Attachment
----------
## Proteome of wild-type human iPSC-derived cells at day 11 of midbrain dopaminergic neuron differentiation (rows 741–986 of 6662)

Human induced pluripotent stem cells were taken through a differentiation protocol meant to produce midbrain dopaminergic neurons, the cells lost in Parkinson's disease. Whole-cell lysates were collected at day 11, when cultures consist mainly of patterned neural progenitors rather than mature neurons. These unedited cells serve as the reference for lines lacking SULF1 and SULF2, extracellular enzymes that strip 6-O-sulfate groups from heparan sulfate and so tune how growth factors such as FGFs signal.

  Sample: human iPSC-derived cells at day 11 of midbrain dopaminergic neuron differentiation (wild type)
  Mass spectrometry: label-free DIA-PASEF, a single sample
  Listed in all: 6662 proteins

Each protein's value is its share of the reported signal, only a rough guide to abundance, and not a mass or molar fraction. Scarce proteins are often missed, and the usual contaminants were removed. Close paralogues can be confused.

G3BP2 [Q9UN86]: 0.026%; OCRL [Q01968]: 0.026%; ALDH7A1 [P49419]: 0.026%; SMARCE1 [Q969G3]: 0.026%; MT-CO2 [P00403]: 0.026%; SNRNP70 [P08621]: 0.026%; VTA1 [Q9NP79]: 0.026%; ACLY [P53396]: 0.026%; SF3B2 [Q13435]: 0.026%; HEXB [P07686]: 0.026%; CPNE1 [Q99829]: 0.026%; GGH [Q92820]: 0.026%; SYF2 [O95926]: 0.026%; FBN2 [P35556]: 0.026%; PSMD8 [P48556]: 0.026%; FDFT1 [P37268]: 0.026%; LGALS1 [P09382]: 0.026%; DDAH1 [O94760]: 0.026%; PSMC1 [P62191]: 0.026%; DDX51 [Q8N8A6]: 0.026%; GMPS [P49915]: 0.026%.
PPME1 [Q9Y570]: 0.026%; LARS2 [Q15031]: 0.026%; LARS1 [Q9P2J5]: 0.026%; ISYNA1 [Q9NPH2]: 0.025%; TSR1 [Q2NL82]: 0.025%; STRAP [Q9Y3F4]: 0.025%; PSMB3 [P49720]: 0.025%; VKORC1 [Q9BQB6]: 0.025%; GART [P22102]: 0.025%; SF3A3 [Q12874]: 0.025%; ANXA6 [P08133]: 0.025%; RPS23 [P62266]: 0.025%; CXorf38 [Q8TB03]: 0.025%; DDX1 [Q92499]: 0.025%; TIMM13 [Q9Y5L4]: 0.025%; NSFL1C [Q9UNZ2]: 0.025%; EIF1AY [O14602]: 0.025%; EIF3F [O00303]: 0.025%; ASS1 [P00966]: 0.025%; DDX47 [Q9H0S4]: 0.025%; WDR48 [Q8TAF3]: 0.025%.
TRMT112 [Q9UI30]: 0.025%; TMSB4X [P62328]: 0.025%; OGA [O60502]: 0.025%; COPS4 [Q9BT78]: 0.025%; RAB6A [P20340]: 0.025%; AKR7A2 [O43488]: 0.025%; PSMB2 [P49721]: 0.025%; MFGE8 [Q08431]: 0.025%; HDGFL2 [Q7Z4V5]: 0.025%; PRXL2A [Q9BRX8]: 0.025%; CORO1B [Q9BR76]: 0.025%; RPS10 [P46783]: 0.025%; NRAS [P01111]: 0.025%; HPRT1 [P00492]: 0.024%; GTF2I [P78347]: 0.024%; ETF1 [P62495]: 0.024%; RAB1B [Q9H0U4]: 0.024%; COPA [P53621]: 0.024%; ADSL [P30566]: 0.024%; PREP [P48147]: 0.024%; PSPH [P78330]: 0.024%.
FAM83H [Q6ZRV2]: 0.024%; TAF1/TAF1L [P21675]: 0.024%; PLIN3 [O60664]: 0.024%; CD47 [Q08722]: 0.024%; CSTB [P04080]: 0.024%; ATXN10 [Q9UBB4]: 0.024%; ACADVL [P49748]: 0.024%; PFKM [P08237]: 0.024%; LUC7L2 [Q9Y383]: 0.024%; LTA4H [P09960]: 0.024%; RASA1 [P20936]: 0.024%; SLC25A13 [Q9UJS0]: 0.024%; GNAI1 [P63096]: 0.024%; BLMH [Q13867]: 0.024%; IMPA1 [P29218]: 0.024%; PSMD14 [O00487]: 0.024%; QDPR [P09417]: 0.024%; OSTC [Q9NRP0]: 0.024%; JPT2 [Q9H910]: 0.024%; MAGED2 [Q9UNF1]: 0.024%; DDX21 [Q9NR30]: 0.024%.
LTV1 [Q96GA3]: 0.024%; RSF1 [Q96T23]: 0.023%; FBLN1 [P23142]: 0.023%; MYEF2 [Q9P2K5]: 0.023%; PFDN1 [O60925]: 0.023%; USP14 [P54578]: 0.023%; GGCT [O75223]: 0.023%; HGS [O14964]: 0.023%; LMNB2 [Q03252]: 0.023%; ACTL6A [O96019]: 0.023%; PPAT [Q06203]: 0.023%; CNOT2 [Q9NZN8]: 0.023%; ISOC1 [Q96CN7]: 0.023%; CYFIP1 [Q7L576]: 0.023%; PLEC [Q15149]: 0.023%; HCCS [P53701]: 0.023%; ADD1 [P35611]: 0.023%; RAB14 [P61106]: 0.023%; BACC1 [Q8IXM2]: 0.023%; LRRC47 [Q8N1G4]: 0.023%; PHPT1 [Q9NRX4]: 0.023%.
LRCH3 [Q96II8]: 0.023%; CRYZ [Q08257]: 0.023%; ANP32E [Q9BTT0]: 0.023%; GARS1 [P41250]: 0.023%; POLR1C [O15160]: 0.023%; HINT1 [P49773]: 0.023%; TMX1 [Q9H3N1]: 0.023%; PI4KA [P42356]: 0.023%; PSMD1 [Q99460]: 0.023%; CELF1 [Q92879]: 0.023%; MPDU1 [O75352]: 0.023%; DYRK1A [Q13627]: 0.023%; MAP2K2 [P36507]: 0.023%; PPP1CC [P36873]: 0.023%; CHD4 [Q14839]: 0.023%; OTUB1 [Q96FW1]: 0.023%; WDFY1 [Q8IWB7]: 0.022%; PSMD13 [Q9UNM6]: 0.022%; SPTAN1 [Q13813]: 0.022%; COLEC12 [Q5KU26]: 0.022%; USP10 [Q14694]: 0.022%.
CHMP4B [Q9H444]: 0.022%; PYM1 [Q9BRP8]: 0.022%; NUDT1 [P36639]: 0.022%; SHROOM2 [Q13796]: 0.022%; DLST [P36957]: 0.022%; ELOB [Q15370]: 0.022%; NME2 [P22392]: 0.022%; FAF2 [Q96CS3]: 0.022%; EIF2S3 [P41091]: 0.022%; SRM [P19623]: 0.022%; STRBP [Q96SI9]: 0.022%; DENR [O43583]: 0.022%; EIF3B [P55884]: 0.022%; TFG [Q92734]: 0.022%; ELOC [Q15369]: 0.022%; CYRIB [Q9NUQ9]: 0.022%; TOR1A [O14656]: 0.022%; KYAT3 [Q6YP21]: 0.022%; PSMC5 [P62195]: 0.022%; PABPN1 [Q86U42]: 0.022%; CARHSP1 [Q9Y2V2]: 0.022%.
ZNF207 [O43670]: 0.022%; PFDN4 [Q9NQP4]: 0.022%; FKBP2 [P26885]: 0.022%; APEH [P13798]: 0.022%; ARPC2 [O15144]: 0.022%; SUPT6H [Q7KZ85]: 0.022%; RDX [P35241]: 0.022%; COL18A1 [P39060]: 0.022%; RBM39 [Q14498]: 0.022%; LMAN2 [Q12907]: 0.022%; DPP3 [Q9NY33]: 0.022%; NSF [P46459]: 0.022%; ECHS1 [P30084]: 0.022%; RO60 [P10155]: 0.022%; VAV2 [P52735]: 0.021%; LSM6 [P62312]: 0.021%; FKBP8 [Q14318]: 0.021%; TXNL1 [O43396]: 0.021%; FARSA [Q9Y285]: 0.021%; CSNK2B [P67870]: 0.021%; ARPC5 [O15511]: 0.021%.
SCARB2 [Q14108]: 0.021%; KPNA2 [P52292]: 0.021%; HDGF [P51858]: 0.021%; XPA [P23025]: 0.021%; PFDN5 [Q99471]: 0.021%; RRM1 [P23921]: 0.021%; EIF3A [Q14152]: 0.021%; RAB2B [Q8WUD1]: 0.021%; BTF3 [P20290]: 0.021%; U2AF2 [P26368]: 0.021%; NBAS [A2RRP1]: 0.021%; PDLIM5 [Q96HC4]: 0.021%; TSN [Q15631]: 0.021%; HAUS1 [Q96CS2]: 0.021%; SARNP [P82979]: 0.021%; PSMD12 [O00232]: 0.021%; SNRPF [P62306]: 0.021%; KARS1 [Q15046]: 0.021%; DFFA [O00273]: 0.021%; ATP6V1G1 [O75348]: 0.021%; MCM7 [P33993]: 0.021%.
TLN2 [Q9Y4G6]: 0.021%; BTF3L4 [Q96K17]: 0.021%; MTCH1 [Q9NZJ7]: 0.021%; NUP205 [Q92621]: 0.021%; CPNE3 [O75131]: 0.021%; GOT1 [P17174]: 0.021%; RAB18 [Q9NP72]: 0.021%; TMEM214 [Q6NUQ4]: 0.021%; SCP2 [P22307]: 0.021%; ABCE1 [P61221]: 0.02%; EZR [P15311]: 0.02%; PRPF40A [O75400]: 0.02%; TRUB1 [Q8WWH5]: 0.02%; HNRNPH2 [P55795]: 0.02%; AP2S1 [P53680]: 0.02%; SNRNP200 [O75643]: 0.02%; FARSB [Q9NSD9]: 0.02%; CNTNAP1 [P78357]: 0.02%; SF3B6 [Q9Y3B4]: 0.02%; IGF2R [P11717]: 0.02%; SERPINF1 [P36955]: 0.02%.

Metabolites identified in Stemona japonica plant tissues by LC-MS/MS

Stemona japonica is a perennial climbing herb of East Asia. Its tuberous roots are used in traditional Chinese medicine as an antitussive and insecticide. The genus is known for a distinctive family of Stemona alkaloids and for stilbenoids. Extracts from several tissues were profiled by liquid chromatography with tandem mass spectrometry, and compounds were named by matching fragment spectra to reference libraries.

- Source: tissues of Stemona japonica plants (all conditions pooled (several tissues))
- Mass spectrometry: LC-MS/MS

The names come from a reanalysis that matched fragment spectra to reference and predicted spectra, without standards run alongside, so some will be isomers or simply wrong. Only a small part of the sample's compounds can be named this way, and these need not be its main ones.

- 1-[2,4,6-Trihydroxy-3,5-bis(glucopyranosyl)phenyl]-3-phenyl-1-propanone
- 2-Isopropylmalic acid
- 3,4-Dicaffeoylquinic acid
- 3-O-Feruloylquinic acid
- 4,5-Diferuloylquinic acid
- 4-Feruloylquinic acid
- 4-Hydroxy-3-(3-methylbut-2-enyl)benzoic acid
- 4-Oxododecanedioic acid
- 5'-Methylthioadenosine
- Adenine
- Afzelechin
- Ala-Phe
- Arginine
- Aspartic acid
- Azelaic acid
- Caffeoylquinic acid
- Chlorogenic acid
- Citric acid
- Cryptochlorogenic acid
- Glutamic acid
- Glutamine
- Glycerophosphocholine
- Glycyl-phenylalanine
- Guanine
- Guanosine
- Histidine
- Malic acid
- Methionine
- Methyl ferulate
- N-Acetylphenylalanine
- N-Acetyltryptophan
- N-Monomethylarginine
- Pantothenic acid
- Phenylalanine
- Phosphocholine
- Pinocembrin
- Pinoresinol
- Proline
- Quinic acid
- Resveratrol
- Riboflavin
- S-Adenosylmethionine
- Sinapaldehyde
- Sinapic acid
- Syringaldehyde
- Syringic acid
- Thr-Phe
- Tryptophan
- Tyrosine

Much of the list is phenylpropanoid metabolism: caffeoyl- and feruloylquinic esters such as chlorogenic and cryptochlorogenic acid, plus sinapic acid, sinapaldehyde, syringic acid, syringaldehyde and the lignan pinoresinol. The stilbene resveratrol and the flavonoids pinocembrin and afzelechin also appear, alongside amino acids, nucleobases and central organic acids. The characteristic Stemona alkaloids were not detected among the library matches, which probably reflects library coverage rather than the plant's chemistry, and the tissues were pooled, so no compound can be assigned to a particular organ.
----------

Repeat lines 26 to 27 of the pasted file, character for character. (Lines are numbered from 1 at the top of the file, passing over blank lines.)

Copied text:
- 4,5-Diferuloylquinic acid
- 4-Feruloylquinic acid